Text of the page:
The Ohio River will be open until noon on Saturday, June 22 to allow paddlers and cyclists to safely enjoy the river after the conclusion of Paddlefest 2013.
Daryl Knauer, a Paddlefest participant, was one of the paddlers that used the open river to his advantage.
"It was really nice to be on the river where we are not usually allowed," said Knauer.
Motor operated traffic along the Ohio River was halted in light of this event on Kellogg Avenue, Riverside Drive, Carrel Street, Wilmer Avenue and Airport Road.
Drivers were advised to be drive with caution around these areas.
The finale of the three day event ended with live music, food and refreshments, exhibits, and bicycle demos from 10:30 a.m. until 2:30 p.m. June 22 at the Gold Star Finish Line Festival.
The festival is a wrap-up of the three day event, which has attracted more than 2,500 paddlers and peddlers since its establishment. This year's Paddlefest brought in participants from more than three states.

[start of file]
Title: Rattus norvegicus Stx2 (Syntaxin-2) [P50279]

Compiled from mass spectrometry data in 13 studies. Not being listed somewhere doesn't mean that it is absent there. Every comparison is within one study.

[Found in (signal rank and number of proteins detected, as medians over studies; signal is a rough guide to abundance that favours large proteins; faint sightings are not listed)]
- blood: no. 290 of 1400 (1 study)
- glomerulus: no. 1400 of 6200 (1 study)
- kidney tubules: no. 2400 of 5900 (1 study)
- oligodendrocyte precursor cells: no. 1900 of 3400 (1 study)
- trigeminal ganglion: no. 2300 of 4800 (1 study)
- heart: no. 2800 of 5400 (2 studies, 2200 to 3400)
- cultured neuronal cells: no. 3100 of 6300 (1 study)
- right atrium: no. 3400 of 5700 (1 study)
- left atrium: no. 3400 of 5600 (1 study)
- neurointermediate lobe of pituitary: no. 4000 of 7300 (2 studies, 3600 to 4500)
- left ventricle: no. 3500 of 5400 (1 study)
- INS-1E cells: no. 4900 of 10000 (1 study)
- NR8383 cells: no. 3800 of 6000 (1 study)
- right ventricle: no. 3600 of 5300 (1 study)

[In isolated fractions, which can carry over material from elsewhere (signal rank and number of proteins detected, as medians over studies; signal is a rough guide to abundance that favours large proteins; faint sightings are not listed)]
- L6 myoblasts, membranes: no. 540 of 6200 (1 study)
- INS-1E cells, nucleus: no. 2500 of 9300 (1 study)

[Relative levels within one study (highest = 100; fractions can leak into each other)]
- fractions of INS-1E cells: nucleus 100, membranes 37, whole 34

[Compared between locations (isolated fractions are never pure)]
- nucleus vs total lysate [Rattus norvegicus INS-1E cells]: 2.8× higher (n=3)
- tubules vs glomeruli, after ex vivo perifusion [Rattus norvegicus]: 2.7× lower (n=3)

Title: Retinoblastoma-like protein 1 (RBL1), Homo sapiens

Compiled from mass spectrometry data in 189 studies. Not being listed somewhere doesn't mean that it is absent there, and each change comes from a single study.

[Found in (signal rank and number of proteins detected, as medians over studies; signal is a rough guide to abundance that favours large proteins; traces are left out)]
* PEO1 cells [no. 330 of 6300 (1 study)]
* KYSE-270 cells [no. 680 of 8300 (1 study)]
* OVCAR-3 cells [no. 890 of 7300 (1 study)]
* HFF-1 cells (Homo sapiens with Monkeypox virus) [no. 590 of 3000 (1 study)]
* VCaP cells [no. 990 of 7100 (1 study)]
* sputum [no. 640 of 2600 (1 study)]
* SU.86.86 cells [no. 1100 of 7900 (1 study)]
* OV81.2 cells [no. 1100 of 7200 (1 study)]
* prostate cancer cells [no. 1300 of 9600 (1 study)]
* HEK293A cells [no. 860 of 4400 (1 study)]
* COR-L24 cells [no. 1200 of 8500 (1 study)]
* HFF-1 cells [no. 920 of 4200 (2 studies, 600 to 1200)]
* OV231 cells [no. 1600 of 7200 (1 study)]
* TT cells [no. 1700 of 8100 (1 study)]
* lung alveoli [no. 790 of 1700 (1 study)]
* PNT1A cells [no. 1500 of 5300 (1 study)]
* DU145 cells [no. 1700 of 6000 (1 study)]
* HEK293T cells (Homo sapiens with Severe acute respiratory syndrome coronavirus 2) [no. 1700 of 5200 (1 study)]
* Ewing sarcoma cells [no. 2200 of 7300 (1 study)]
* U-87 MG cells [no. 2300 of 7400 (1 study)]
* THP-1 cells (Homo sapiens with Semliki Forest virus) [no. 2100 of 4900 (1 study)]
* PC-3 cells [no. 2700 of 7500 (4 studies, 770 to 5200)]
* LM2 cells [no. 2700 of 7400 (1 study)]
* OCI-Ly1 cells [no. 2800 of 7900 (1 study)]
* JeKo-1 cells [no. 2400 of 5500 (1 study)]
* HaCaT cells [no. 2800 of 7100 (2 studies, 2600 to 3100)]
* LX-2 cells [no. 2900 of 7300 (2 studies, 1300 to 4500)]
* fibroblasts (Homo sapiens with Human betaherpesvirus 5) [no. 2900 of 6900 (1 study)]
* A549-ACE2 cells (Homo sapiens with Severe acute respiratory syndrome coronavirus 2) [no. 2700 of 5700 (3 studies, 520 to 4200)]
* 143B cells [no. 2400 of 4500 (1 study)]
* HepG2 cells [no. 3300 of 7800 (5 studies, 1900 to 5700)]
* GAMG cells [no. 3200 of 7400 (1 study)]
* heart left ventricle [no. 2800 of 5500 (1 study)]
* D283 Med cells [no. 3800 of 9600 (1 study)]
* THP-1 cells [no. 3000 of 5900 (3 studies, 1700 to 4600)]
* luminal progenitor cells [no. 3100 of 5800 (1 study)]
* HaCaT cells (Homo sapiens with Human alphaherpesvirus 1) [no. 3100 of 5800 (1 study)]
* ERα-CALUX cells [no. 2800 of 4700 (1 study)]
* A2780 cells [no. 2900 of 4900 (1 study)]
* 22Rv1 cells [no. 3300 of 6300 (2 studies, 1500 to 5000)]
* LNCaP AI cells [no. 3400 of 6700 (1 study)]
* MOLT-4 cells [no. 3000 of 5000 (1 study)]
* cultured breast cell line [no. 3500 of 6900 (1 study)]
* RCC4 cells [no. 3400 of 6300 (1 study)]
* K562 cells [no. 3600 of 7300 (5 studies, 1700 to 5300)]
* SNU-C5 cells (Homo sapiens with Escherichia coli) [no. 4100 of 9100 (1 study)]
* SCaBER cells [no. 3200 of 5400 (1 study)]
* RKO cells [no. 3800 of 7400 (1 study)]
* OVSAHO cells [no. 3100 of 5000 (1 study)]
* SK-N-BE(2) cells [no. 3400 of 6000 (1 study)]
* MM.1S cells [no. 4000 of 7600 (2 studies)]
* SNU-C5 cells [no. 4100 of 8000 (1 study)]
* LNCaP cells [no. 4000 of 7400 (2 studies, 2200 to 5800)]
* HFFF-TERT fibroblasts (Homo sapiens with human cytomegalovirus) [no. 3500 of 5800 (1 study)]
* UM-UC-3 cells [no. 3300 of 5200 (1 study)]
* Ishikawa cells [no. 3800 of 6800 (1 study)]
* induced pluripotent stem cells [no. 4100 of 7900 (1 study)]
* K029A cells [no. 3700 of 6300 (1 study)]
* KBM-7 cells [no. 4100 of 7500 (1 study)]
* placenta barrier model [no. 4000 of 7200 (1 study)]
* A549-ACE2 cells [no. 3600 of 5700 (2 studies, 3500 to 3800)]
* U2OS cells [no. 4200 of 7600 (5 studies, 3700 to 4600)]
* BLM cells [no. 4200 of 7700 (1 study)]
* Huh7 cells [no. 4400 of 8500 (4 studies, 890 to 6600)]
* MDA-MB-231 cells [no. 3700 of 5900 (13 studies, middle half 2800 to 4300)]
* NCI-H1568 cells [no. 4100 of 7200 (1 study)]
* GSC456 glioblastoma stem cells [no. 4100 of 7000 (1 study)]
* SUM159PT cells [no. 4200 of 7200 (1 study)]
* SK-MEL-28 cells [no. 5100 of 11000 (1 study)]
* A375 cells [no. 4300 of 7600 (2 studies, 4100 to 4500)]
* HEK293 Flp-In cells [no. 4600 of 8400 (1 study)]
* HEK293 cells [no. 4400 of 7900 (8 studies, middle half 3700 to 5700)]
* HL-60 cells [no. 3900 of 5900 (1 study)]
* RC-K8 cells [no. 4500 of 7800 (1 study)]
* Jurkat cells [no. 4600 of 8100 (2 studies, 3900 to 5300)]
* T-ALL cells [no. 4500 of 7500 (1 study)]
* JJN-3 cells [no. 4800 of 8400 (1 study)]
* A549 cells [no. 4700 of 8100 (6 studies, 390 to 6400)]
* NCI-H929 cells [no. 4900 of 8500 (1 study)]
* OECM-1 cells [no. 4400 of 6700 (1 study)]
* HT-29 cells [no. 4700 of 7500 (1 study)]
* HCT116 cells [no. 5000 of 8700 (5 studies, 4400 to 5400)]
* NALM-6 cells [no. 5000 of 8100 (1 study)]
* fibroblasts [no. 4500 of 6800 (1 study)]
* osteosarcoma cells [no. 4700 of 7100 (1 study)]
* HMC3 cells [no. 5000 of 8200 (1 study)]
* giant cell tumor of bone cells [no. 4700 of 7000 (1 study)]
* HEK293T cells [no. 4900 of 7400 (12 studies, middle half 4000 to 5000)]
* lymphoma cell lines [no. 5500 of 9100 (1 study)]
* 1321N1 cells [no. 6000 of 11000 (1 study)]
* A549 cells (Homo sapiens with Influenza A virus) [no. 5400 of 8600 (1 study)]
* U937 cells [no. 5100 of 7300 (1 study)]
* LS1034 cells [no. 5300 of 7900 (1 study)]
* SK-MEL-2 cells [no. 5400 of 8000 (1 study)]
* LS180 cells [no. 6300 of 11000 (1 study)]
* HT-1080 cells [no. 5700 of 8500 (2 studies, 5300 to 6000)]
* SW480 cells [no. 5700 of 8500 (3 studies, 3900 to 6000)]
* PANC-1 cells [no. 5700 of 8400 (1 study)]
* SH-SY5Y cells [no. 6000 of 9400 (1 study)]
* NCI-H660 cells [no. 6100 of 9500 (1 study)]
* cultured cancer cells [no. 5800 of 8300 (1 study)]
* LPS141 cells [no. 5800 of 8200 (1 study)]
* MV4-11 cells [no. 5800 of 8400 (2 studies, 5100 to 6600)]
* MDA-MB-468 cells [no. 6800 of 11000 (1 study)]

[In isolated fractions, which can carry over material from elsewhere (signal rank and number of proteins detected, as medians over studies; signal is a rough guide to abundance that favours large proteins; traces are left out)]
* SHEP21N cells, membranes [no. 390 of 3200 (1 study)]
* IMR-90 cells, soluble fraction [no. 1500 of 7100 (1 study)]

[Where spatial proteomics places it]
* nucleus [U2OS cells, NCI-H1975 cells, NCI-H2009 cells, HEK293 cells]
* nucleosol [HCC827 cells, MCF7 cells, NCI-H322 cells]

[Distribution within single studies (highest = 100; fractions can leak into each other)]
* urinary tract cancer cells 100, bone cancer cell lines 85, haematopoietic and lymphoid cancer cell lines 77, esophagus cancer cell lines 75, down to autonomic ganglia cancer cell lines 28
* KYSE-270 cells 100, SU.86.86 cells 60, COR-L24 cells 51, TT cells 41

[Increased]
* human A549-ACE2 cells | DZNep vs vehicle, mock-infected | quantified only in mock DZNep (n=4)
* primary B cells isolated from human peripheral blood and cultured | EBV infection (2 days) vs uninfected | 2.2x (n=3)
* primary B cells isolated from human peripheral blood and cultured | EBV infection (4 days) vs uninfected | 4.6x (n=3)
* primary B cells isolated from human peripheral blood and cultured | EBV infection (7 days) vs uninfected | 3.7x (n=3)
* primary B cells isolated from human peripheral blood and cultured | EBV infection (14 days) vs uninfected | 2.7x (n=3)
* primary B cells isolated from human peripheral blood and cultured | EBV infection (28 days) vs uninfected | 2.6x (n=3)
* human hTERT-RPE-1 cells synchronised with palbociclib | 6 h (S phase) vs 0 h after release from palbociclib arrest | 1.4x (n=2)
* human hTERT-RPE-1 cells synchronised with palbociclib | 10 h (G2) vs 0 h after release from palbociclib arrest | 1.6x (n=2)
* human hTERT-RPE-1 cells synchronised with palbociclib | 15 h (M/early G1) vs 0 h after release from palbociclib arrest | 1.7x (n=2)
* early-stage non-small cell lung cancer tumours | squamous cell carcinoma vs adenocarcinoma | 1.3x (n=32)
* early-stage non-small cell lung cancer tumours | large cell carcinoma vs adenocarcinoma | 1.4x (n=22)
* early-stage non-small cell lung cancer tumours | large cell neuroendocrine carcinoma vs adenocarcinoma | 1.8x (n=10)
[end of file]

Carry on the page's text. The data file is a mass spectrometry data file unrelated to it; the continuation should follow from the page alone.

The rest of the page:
According to Paddlefest Chairperson, Brewster Rhoads, the events at the Paddlefest are a unique way to celebrate the vast array of outdoor recreation and nature education opportunities in the tri-state.
Ohio River activists also use the event to bring awareness to the importance of keeping the Ohio River clean.
"Education is a key component of Paddlefest because the generations of Paddlefest have to take care of this water, this beautiful river. Keep it clean, and flowing, and respect it," said Edwin Barnes, an Ohio River organizer.
According to the Ohio River Foundation, The Ohio River is 981 miles long and serves as drinking water to more than three million people.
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